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Girl Scout Daisy Event Ideas

KA Hanna led a Girl Scout troop for 10 years, served as Activity Consultant for her Service Unit and believes in the power of the Thin Mint.

Read on to learn about Daisy Days and how to plan a great Daisy Days event for your girl scouts. There are also a couple of easy recipes for gorp!

Read on to learn about Daisy Days and how to plan a great Daisy Days event for your girl scouts. There are also a couple of easy recipes for gorp!

What Is a Daisy Days Event?

Service Units plan a Daisy-centric event sometime during the Girl Scout year. It can be a "fun" event instead of a "learning" event held early in the year, or it may be held later in the scouting year so that a bridging Daisy can earn her first Brownie badge. It is always an event to celebrate a girl's commitment to Girl Scouts.

How to Plan a Daisy Days Girl Scout Event

Are you planning a "Daisy Days" Girl Scout event for your Service Unit? Here are some tried and true ideas to help jump-start your planning. Older girl troops can easily execute any of these ideas with minimal help from adults

Junior troops, with assistance, can also successfully execute a Daisy Days program, but they will need significant adult assistance to ensure that the event runs smoothly.

Even older Brownie girls can help out by taking on a short rotation. This works especially well when the Daisy Days program is about learning what a Brownie scout is so that a Daisy may 'bridge' to Brownies.

Daisy Girl Scout petals.

Daisy Girl Scout petals.

Ideas for Daisy Days

Here are five great ideas for Daisy Days.

1. Princess Daisy Day

Program space is transformed into a princess wonderland as Daisy girls are invited to make cone-style princess hats, hear a story about a princess, and have a princess-style high tea.

This works best with staggered start times so that girls can do the activities in order (as opposed to in rotation). So, the first group begins at 9 am, the second at 9:30 am, and the third at 10 am.

You can go longer if you have more troops participating. You can also have two (or more) stations for each activity so that two groups (or more) can go simultaneously.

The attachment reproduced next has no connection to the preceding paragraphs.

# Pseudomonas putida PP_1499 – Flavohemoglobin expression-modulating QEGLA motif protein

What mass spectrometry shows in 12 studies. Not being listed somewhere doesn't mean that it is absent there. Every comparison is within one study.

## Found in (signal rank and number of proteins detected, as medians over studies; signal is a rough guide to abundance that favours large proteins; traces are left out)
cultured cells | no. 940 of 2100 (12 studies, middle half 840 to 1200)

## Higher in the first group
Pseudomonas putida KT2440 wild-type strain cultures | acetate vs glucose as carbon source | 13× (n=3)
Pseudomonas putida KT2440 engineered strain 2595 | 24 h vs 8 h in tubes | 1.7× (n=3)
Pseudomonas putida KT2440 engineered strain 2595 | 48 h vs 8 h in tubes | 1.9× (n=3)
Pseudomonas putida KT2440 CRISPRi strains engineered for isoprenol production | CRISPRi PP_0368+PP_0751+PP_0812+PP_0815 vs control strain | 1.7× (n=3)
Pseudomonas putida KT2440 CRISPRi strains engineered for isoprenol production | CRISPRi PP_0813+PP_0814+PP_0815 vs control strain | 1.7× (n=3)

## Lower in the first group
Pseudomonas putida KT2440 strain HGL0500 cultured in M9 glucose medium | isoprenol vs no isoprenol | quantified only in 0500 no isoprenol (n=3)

Princess Daisy (copyright 2017 by Prokidwriter)

Princess Daisy (copyright 2017 by Prokidwriter)

2. Camp Daisy

Daisy Girl Scouts go to camp for a half-day of crafts, a hike, a snack, and a game. Troops may share a sack lunch at camp that they bring before heading home. This is a good way to show Daisy Girl Scouts and their parents what Girl Scout camp is like without having the sleep-over. Junior Girl Scouts and up can assist by running the opening flag ceremony and a quick Scout's Own at the end.

3. Storyteller's Daisy Day

Make a craft, hear a story told by a storyteller (or a creative older troop), and have a snack. This event can also be outdoors, incorporating a short walk or hike to a campsite or clearing where the girls meet the storyteller. Make it fun by setting up a large decorated tent or shade structure where the girls can sit and listen to the storyteller.

Animal stories such as "Bear Snores On," "The Rainforest Grew All Around," or even "The Lorax" are popular with the Daisy girls. "The Lorax" is fun for older girls to act out while reading the story, and the message is good.

4. Running of the Daisies!

An active 90 or so minutes of outdoor fun for girls. This can be done in rotations of about 20–25 minutes, with about 5 minutes of travel time. Try some activities like the following:

  • A relay race type of game where girls fill a backpack with camping clothes.
  • A Kim's game timed event to find as many bits of colorful pipe-cleaner pieces in a cleared area.
  • A hop-skip-jump relay race wearing "old-tyme" clothing from Juliette Lowe's day.
  • A hula-hoop contest.
  • A red-light-green-light game.

Be sure to have a snack and water rotation, so the girls don't get hungry or dehydrated.

5. Brownie-For-a-Day Daisy Day

Bridging Daisy Girl Scouts earn their first Brownie badge in a 90-minute to two-hour session. Try the Hiker badge or Outdoor Adventurer badge at your Program Center or on a local hiking trail:

  • Look for animal habitats (anthills, birds' nests, gopher holes, etc.).
  • Try to dart as fast as a hummingbird, chatter like a crow, or dance like a bee.
  • Learn how to leave no trace in the outdoors.
  • Make gorp (see recipes below) and pack it for a short trail hike.

Another fun one is the Snacks badge:

  • Make a food pyramid game where girls run in relay fashion to build their pyramid to match an example pyramid.
  • Make a healthy smoothie with yogurt and fruit.
  • Have a craft to make a "healthy snacking" chart for each girl.
  • Play a shopping game: show girls healthy snacks (one savory and one sweet) and help them "shop" for all the ingredients needed to make it. Provide a recipe card as a take-home for the girls.
  • Alternatively, make savory and sweet gorp (see recipes below) to taste-test.

Older girls can run this event by leading the rotations and helping the younger girls.

Easy Sweet Gorp Recipe

1 Cup each of:

  • Mini marshmallows
  • Peanuts
  • Dried cranberries (you can substitute M&Ms if desired)
  • Chex cereal
  • Cheerios cereal
  • Honey Nut Cheerios cereal

Mix together in a very large bowl. Divide up into individual snack-size zipper baggies. Makes a nice mix for a quick snack on the trail!

Easy Savory Gorp Recipe

1 Cup each of:

  • Mini pretzels (salted or unsalted works)
  • Smoke-flavored peanuts (you can substitute regular peanuts)
  • Dried cranberries (can substitute raisins)
  • Honey-mustard pretzel pieces
  • Chex cereal
  • Cheerios cereal

Mix together in a very large bowl. Divide up into individual snack-size zipper baggies.

© 2011 KA Hanna